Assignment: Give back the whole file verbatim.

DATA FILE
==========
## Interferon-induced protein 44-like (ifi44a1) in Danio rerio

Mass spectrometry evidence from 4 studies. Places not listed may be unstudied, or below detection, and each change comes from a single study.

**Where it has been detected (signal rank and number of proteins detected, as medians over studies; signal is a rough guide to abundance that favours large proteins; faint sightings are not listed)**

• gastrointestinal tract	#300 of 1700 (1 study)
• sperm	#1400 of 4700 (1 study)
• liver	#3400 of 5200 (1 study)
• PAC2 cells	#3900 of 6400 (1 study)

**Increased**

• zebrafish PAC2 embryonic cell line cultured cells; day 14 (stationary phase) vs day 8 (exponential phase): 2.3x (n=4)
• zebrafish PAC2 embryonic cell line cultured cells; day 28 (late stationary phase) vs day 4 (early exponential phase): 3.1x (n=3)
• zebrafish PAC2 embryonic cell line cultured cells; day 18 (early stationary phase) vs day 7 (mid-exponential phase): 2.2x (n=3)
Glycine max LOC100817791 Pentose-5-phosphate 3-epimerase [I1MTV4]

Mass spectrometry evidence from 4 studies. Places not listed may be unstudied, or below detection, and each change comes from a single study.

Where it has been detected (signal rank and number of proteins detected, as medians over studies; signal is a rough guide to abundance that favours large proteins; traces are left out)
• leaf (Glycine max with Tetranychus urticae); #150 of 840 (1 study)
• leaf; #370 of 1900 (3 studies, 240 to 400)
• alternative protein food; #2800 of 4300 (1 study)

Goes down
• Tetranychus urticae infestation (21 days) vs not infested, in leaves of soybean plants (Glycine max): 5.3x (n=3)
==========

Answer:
## Interferon-induced protein 44-like (ifi44a1) in Danio rerio

Mass spectrometry evidence from 4 studies. Places not listed may be unstudied, or below detection, and each change comes from a single study.

**Where it has been detected (signal rank and number of proteins detected, as medians over studies; signal is a rough guide to abundance that favours large proteins; faint sightings are not listed)**

• gastrointestinal tract	#300 of 1700 (1 study)
• sperm	#1400 of 4700 (1 study)
• liver	#3400 of 5200 (1 study)
• PAC2 cells	#3900 of 6400 (1 study)

**Increased**

• zebrafish PAC2 embryonic cell line cultured cells; day 14 (stationary phase) vs day 8 (exponential phase): 2.3x (n=4)
• zebrafish PAC2 embryonic cell line cultured cells; day 28 (late stationary phase) vs day 4 (early exponential phase): 3.1x (n=3)
• zebrafish PAC2 embryonic cell line cultured cells; day 18 (early stationary phase) vs day 7 (mid-exponential phase): 2.2x (n=3)
Glycine max LOC100817791 Pentose-5-phosphate 3-epimerase [I1MTV4]

Mass spectrometry evidence from 4 studies. Places not listed may be unstudied, or below detection, and each change comes from a single study.

Where it has been detected (signal rank and number of proteins detected, as medians over studies; signal is a rough guide to abundance that favours large proteins; traces are left out)
• leaf (Glycine max with Tetranychus urticae); #150 of 840 (1 study)
• leaf; #370 of 1900 (3 studies, 240 to 400)
• alternative protein food; #2800 of 4300 (1 study)

Goes down
• Tetranychus urticae infestation (21 days) vs not infested, in leaves of soybean plants (Glycine max): 5.3x (n=3)